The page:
China Mobile Deal With Apple Rumoured, Could Open Up Market Where Budget Rules


A China Mobile advert for 4G has added to speculation that they are close to a deal with Apple to release the iPhone.

China Mobile is the largest mobile operator in the world, with a 700m strong customer base.

Apple have been seeking a deal with the company since 2007, which is the only carrier in China that doesn’t sell the iPhone.

Rumours are circulating that the deal may go through before November 11th, the busiest shopping day in China, where $4bn was spent last year according to McKinsey Global Institute.

The Guardian reported Forecaster ISI Group saying that the deal could boost iPhone sales by more than 38m in 2014.

This would come after a poor performance of Apple’s new handsets in China, their revenue growing by just 6% in the September quarter, despite releasing the 5c and 5s.


A recent report by Reuters said the company’s modest market share in Asia is due to a preference for low-price alternatives to the iPhone.

Companies like Samsung offer much cheaper alternatives – demand for their low-end smartphones led to a 40.5% increase in their shipments in the third quarter.

Chinese company Xiaomi also offer high-spec but vastly cheaper alternatives – their most popular handset (the Mi3, below) is $327, a stark difference to the 5c’s $730 price tag.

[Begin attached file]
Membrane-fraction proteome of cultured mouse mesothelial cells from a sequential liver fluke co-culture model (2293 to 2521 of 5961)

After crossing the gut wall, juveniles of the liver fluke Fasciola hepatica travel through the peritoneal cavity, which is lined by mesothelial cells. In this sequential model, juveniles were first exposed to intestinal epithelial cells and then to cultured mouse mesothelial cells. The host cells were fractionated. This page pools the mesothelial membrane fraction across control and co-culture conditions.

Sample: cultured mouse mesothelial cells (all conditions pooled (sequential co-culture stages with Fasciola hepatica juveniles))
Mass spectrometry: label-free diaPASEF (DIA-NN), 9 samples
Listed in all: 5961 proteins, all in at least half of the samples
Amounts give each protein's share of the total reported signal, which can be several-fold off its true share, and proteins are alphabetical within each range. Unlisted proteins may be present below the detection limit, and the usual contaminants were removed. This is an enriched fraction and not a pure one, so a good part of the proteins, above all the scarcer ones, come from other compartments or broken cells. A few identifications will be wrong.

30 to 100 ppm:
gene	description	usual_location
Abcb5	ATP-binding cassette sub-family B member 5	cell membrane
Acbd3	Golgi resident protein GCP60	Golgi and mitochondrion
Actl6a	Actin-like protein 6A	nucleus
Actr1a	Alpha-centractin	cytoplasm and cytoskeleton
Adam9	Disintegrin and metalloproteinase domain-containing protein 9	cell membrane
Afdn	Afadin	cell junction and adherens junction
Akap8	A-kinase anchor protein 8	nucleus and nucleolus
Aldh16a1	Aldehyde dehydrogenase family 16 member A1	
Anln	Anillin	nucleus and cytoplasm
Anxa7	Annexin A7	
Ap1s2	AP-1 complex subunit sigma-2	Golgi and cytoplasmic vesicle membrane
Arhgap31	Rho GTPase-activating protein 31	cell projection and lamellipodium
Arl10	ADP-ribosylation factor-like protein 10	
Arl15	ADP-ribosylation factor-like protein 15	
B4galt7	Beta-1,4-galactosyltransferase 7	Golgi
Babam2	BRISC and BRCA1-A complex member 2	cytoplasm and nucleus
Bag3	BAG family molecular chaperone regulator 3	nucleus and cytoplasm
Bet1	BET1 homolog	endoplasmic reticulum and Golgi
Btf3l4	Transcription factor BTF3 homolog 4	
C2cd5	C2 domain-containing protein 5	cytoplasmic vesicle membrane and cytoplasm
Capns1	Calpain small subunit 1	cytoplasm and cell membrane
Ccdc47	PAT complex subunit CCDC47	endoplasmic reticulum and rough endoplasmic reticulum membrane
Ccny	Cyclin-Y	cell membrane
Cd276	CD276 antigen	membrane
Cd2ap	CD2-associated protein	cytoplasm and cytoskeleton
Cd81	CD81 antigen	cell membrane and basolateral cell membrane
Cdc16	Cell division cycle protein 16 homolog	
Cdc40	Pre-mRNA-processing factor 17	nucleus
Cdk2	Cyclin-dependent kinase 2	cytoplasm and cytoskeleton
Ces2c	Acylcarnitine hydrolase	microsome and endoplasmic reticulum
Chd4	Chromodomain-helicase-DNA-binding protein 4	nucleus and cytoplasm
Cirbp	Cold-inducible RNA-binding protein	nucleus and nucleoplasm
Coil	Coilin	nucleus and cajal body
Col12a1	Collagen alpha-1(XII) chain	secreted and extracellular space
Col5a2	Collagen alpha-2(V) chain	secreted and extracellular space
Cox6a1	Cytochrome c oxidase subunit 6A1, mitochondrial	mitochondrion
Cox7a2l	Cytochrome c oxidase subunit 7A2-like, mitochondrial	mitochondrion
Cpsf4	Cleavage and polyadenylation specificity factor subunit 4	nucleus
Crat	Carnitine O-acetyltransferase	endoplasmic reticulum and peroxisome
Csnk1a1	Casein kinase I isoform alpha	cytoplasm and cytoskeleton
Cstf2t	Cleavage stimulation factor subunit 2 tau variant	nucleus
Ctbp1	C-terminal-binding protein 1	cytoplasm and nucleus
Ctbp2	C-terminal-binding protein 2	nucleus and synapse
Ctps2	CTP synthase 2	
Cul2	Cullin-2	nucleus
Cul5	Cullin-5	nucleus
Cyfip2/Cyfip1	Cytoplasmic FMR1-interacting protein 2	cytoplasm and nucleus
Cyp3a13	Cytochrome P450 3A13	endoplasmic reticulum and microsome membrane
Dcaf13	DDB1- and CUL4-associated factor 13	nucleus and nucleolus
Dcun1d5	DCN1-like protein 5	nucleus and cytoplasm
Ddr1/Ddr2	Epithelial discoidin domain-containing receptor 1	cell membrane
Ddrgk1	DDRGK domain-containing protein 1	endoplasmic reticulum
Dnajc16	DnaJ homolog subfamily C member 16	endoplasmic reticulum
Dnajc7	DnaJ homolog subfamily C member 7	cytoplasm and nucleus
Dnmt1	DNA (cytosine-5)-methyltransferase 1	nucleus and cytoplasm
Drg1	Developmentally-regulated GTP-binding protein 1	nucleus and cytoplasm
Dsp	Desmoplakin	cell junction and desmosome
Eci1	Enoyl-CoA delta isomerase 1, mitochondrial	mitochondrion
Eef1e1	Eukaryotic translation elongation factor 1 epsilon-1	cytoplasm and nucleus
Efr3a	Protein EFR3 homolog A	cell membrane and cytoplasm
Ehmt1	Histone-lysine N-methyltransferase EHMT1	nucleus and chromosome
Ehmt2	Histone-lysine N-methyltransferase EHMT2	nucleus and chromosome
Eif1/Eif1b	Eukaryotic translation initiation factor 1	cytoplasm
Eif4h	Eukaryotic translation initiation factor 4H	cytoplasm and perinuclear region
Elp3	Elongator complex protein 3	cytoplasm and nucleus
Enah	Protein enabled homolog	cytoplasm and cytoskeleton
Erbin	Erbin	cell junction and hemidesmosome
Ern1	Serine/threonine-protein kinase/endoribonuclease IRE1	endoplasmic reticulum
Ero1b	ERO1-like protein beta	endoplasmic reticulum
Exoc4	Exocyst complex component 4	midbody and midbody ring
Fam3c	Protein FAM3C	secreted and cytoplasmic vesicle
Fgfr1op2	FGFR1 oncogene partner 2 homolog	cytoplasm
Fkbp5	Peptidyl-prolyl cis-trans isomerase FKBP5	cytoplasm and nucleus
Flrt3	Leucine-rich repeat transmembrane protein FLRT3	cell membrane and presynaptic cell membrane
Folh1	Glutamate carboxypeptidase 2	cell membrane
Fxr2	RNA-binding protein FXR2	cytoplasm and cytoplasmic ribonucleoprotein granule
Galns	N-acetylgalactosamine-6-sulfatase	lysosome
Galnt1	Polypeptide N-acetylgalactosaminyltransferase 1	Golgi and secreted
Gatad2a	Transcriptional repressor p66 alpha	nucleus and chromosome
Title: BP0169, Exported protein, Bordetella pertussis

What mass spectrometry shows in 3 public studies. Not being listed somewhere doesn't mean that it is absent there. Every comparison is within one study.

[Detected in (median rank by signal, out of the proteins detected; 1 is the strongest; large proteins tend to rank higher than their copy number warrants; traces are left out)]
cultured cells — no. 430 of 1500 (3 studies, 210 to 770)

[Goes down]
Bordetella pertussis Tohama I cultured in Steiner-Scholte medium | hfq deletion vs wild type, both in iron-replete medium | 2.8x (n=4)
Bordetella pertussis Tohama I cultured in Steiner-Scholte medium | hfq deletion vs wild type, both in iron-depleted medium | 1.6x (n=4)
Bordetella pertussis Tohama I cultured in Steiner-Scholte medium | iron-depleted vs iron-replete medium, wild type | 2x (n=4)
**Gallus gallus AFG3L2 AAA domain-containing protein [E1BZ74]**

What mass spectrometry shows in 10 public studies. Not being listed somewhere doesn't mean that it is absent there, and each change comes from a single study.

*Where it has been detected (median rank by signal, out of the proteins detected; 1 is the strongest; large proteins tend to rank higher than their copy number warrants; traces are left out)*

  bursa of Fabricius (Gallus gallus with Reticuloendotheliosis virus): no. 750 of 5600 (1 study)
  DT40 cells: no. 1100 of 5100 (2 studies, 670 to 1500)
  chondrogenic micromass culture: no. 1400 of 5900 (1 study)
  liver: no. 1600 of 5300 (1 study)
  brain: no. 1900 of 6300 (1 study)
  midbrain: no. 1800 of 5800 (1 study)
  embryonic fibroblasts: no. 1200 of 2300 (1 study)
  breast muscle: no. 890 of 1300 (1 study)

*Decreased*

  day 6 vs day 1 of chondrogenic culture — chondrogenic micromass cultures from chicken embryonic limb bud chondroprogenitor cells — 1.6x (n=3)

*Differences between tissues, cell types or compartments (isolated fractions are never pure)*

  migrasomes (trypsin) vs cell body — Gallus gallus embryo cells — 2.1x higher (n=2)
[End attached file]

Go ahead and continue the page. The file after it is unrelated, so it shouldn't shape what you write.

Launched in 2010, Xiaomi has made serious waves in China’s smartphone market – selling 7m handsets last year and on track to sell 20m in 2013.

The Beijing-based company has a contract with China Mobile, and research firm Canalys reported in July that they overtook Apple’s market share in China.



IDC analyst Ryan Reith said: “Price points have declined significantly, driven largely by low-cost Android solutions. This has helped China to become one of the fastest growing smartphone markets in the world.”

Many thought Apple’s 5c would be a much cheaper phone, designed to compete against companies like Xiaomi in the more budget-conscious markets of China and Russia.

So there was suprise upon release at its high price-tag – an iPhone 5s priced at about $860, an iPhone 5c at $730.

Apple’s boss Tim Cook recently responded to criticism over the pricing.

Cook said: “I realise that some people were reading rumours that the entry iPhone would be the 5c but that was not our intent.

“Our entry iPhone was the iPhone 4s.”

Localytics reported that the more expensive phone, the iPhone 5s, made up 83% of sales relative to the 5c. 

All of which makes the rumoured and long sought-after China Mobile deal an even higher priority – as it would help Apple significantly bolster their influence in the Chinese smartphone market.